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He did not come to accuse us, but to redeem us.

Fifth Sunday of Lent

April 3, 2022 •



He not only knows all truth, He is all Truth. So you can't trap Him, you can't outsmart the Lord. . . .

How beautiful and brilliant our Lord is in this passage, in defending and protecting this woman, and turning these evil men's intentions upon themselves. But that's not the point of the story at all. In the end, it's the beautiful exchange between our Lord and the woman caught in adultery.

He turns to her and says, "Woman, where are your accusers? Is anyone here to condemn you?" She says, "No one, sir." Then He says, "Neither do I condemn you. Go and from now on, do not sin anymore." You can imagine the humiliation and shame this woman must have felt; not only being caught in this sin, but then being publicly humiliated.

And here is our Lord, not only defending and protecting her. But forgiving her, and sending her on her way. In the eyes of all the people, our Lord was able to justify her.

This is the reason Christ has come, the reason we're celebrating this holy season and, in a few weeks, the Passion of our Lord. Because He wants to save us from sin. From the shame of it, from the humiliation of it, from the damnation of it.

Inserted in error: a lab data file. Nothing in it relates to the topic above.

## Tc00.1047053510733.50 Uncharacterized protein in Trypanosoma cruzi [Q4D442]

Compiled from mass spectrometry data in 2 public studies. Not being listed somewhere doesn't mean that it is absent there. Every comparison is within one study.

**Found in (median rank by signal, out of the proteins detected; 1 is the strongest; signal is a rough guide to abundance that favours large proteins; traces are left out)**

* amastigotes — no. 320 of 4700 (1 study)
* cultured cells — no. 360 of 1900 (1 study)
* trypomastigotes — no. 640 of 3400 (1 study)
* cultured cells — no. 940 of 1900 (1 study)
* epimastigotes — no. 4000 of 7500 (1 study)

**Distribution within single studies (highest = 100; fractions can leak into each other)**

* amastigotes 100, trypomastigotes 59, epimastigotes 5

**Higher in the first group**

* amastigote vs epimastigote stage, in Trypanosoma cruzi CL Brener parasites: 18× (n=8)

He did not come to accuse us, but to redeem us.

But that's only His first coming, He Himself taught that when he comes in glory, He will not come with mercy. He will come with judgement and accusation. He will take all people, of all time, and He will judge them. Publicly. Bringing up every unforgiven sin.

You think you feel shame for your sins now? Just wait till the final judgement. They will be made known to everyone.

There is only one way to assure ourselves of protection against that final judgement. And that is the mercy He offers us now. Our Lord through His death and resurrection has given us the sacraments of His Church to forgive us of sin. If we accuse ourselves of sin to Him - especially in the sacrament of confession - then He will not accuse us when He comes again in glory. . . .

Our Lord doesn't want to shame you. He wants to protect you. And He has designed the perfect way to do that. It requires, however, your humility. The beautiful gift of the sacrament of reconciliation, is that in the sure and certain knowledge that my sins are wiped away - never to be brought up again - I can go forth from that sacrament with peace in my heart. No fear. No anxiety. In fact, the Scriptures teach that God forgets the sins He forgives. So He can't bring them up to you again. He can't accuse you of them in the future, because He doesn't remember. The Blood of Christ has washed them away.


So if you haven't had the opportunity to go to confession since Lent has begun, you've still got two weeks left before Easter. . . . Meditate on all the humiliations He endured to forgive you of your sin. It will make it easier for you to endure the little humiliation of confessing them.




Is 43:16-21; Ps 126:1-6; Phil 3:8-14; Jn 8:1-11


Homily begins at 19:12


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